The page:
Oct 19, 2015
Dear in Christ ___:
I would like to receive you in to the church this ___. I want to tell you what to expect. There will be two main things: confession, and the chrismation service. (Note: this person fulfils the criteria TO THE LETTER that the church specifies in its canons. He was baptized by triple immersion in the name of the Holy Trinity, by a schismatic group that has Orthodox belief.)
Regarding confession, you should contemplate your sins. We must understand sin in order to confess it! Sin is a condition of fallen man, and also men who have become new creatures, but unfortunately, are weak in their will, and continually "fall short of the mark". This phrase is actually the working definition of sin. Sin is not just the things we do (or do not do) - it is our condition. We are called to perfection, and to achieve perfect purity, and knowledge and righteousness. Sin is anything that deviates from that purpose.
None of God's laws are externally imposed upon us. All of them are a reflection of Who God is, and we are called to act like He is, since we are His children. Sin is to not act (and of course, this may be only in our thoughts, or also in our physical actions) according to WHO GOD IS.
The vast majority of our sins are only in our thoughts, and priorities and attitudes. We must learn to, as the Psalmist says: "Feel compunction on your beds for what you say in your hearts."
It is important to feel deeply our sin, and to firmly desire to eradicate it. We may be very weak, and this will be forgiven us, if we have desire. God will always respond to our desire to change. He will never help us if we have no compunction concerning our sins.
The most pernicious sins are those deep in the heart - pride, lust, jealousy, anger against others, judgment of others, and other such things. Basically, the worst sins are those that contradict love, since God is love, and we are called to love as He loves.
Confession of sins is a skill that must be developed. We must feel deep compunction for our sins, but not despair over our lack of progress. I do not know how to tell you to attain this skill, except to struggle, and always believe in the mercy of God. Fasting, prayer, and the reading of scripture are critical to learn this skill. All of these things are USELESS without our effort to follow the commandments and to avoid sin.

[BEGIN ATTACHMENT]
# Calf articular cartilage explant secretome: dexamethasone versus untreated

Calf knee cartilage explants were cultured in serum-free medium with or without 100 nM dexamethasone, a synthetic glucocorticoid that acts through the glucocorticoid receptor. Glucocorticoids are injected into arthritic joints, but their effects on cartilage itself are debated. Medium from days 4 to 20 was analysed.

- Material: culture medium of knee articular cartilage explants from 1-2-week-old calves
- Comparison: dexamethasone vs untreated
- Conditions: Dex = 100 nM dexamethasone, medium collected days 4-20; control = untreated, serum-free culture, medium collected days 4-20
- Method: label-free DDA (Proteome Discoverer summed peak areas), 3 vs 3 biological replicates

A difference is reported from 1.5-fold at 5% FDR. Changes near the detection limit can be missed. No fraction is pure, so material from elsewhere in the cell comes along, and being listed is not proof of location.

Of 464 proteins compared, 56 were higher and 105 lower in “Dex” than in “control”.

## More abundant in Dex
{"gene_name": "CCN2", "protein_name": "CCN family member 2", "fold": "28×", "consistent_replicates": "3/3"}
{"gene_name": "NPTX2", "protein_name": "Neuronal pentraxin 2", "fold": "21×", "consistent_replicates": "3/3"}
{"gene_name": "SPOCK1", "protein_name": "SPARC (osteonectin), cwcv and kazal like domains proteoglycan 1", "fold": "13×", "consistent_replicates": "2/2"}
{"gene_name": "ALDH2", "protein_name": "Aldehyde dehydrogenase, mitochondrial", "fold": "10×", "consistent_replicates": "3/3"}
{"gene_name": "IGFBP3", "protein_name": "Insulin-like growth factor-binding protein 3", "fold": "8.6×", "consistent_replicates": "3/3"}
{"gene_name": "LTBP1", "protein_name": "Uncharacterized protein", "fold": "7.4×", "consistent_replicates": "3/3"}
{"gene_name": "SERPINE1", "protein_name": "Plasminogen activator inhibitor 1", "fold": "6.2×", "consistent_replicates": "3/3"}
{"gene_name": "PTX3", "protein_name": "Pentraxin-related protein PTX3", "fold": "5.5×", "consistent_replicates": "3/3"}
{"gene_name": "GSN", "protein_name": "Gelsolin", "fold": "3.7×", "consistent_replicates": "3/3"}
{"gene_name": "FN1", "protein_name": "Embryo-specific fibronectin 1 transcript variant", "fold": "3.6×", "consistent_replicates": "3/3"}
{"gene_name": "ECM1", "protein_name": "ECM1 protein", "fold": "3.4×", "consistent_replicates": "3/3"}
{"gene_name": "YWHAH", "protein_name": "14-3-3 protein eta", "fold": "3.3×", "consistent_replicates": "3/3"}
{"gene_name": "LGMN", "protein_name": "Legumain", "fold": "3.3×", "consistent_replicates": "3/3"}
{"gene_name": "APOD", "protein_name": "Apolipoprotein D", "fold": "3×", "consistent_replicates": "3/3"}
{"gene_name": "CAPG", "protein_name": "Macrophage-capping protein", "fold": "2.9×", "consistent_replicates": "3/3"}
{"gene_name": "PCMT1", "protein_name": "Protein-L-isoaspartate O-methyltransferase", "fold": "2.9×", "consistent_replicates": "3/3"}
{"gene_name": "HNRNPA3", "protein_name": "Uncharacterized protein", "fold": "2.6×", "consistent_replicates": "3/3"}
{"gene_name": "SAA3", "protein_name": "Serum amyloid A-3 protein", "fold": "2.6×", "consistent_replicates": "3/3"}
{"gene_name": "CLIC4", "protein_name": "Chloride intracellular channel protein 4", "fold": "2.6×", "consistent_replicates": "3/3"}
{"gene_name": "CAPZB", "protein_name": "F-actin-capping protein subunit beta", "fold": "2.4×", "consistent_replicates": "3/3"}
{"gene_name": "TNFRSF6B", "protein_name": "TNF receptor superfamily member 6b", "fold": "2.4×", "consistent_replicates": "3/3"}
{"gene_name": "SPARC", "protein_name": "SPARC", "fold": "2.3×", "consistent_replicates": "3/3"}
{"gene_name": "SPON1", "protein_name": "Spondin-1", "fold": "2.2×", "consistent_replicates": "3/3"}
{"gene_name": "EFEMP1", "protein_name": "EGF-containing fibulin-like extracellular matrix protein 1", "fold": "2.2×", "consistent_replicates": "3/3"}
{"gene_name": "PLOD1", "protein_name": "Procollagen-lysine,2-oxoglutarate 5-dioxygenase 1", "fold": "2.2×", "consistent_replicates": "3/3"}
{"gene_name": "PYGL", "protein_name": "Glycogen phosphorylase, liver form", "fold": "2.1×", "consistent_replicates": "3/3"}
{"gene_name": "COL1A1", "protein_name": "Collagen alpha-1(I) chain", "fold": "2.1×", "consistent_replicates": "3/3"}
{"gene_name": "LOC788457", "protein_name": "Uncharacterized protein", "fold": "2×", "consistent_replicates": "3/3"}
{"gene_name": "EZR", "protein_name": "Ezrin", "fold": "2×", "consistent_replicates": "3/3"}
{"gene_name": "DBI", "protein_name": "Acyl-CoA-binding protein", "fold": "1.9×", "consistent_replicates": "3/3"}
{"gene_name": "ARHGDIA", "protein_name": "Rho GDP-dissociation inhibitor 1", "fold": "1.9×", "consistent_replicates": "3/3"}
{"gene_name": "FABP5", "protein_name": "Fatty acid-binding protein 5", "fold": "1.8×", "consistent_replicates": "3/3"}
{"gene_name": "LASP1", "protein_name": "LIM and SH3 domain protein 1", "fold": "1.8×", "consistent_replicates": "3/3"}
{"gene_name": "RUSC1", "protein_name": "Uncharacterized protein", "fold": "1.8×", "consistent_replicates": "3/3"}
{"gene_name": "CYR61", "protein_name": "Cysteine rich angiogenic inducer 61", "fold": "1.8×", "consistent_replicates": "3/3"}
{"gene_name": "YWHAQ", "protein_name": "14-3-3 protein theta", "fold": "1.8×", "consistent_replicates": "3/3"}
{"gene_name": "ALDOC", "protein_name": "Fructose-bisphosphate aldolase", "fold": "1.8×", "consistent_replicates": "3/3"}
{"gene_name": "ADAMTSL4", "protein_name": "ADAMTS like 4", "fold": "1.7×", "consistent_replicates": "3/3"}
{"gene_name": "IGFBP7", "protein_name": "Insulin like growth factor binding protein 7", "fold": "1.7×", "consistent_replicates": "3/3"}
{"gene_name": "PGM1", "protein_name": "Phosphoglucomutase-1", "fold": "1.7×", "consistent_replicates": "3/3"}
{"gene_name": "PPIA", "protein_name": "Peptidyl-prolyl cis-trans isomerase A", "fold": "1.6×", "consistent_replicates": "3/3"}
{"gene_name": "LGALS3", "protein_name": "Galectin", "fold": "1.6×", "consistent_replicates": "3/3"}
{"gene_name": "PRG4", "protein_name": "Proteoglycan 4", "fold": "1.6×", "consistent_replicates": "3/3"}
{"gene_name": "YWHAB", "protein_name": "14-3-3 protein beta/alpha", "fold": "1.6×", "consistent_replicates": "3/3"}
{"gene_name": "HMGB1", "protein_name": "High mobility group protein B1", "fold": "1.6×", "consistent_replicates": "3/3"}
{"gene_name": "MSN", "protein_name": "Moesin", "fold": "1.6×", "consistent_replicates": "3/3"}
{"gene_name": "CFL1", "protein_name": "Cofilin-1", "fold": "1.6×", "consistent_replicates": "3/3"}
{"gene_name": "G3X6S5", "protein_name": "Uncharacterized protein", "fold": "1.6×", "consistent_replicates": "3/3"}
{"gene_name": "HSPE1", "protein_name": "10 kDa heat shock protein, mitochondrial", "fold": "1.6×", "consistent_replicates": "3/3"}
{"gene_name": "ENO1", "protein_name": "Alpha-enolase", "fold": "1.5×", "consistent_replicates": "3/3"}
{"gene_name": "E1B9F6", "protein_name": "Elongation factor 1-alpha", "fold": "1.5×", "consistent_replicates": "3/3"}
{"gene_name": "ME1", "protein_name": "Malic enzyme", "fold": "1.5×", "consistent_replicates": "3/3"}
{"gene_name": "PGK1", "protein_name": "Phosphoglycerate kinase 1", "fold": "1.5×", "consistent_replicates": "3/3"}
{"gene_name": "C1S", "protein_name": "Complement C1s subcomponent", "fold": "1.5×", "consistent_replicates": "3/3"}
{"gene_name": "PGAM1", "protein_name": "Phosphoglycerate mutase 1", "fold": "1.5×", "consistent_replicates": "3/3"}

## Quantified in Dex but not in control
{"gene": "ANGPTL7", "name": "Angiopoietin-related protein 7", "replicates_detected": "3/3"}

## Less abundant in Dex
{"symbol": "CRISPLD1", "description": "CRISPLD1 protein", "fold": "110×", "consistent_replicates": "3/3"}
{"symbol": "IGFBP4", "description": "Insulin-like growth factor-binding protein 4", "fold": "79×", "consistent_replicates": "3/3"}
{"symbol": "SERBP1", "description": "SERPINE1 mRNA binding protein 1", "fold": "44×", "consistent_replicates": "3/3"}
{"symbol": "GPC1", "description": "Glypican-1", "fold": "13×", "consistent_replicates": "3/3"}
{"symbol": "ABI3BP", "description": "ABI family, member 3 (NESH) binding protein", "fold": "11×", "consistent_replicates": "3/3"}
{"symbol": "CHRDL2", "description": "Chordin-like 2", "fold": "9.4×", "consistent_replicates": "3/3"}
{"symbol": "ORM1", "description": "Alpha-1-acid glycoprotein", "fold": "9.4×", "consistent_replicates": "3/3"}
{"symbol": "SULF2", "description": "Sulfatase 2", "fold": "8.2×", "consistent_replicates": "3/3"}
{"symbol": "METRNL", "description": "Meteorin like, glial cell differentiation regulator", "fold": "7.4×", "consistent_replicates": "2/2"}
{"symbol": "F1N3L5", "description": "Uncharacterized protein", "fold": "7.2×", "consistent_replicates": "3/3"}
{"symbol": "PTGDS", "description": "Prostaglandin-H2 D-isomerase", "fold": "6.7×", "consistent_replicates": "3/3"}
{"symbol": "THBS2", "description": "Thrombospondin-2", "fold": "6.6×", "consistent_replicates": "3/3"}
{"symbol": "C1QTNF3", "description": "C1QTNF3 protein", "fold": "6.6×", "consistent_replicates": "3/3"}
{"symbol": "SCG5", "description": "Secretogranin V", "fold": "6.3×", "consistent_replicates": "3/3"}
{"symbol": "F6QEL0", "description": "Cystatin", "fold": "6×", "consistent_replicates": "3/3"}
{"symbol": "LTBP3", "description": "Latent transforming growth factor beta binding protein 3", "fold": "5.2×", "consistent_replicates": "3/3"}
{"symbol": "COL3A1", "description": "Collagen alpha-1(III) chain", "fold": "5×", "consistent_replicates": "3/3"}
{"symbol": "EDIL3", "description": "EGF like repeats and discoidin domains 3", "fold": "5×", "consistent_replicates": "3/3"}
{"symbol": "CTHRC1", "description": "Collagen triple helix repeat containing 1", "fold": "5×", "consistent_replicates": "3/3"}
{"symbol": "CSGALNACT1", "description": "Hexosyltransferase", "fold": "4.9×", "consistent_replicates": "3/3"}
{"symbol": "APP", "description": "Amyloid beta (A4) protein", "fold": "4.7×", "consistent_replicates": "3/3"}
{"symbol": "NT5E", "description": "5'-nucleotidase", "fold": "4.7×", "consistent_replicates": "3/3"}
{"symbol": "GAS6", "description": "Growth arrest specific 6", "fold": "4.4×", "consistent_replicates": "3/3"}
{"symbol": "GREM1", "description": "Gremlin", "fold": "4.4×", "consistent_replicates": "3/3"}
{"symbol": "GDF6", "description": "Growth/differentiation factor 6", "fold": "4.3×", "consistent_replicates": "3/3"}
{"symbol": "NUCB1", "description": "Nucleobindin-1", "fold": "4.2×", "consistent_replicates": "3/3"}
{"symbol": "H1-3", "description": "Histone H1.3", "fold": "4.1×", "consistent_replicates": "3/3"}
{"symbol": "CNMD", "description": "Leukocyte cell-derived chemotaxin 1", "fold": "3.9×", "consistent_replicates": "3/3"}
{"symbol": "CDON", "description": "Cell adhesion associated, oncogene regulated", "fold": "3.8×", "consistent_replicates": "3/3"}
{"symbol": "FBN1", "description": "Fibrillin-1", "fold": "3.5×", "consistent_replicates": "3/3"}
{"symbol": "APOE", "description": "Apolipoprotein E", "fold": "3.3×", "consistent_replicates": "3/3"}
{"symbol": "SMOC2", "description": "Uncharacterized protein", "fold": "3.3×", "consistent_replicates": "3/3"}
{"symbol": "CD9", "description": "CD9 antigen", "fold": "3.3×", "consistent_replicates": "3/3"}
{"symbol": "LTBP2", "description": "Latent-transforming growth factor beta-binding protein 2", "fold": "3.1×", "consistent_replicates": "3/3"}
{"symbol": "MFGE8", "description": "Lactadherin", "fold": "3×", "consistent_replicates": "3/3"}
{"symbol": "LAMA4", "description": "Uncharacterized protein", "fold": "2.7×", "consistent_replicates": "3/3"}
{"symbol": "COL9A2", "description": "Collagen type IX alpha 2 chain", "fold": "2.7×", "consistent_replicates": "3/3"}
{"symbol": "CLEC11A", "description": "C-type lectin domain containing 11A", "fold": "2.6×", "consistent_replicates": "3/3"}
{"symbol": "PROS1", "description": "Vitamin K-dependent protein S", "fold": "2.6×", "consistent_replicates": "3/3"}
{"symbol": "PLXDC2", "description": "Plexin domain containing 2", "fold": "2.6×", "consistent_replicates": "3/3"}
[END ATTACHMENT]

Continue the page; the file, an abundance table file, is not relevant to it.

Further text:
Our success in our efforts is contingent on our strength. We cannot provide this strength. God provides it. It is a mystery how the human soul can consider itself to be full of sins and yet, at the same time, be confident in the mercy of God. I only know that those who struggle against their sins will be victorious. Those who, as the Vespers psalm says: "Make excuse with excuses in sins" will not only remain in their sins, but will be as the tares in the parable, and be gathered up and burned.
Contemplate your thoughts and motivations. Write them down. Consider also your actions which come about because of those thoughts. Reveal them to God, with me, a sinful priest as a witness, and God will heal you of all of them.
After confession, the chrismation service is pretty simple and not too long.
With you and ___ (he promised to come to liturgy) able to commune, I will endeavor to establish (a certain day) as a day we celebrate liturgy, and you will be able to commune then.
I am honored to serve you and rejoice that I will be able to commune you. the Eucharist gives us life, and is a critical part to the eradication of sin.
I also plan to receive the others as catechumens, as time allows. I would like to write more, but my hope is that this letter will get to you ___ if I send it now. God bless you and help you in all things!
Priest Seraphim Holland 2015 St Nicholas Russian Orthodox Church, McKinney, Texas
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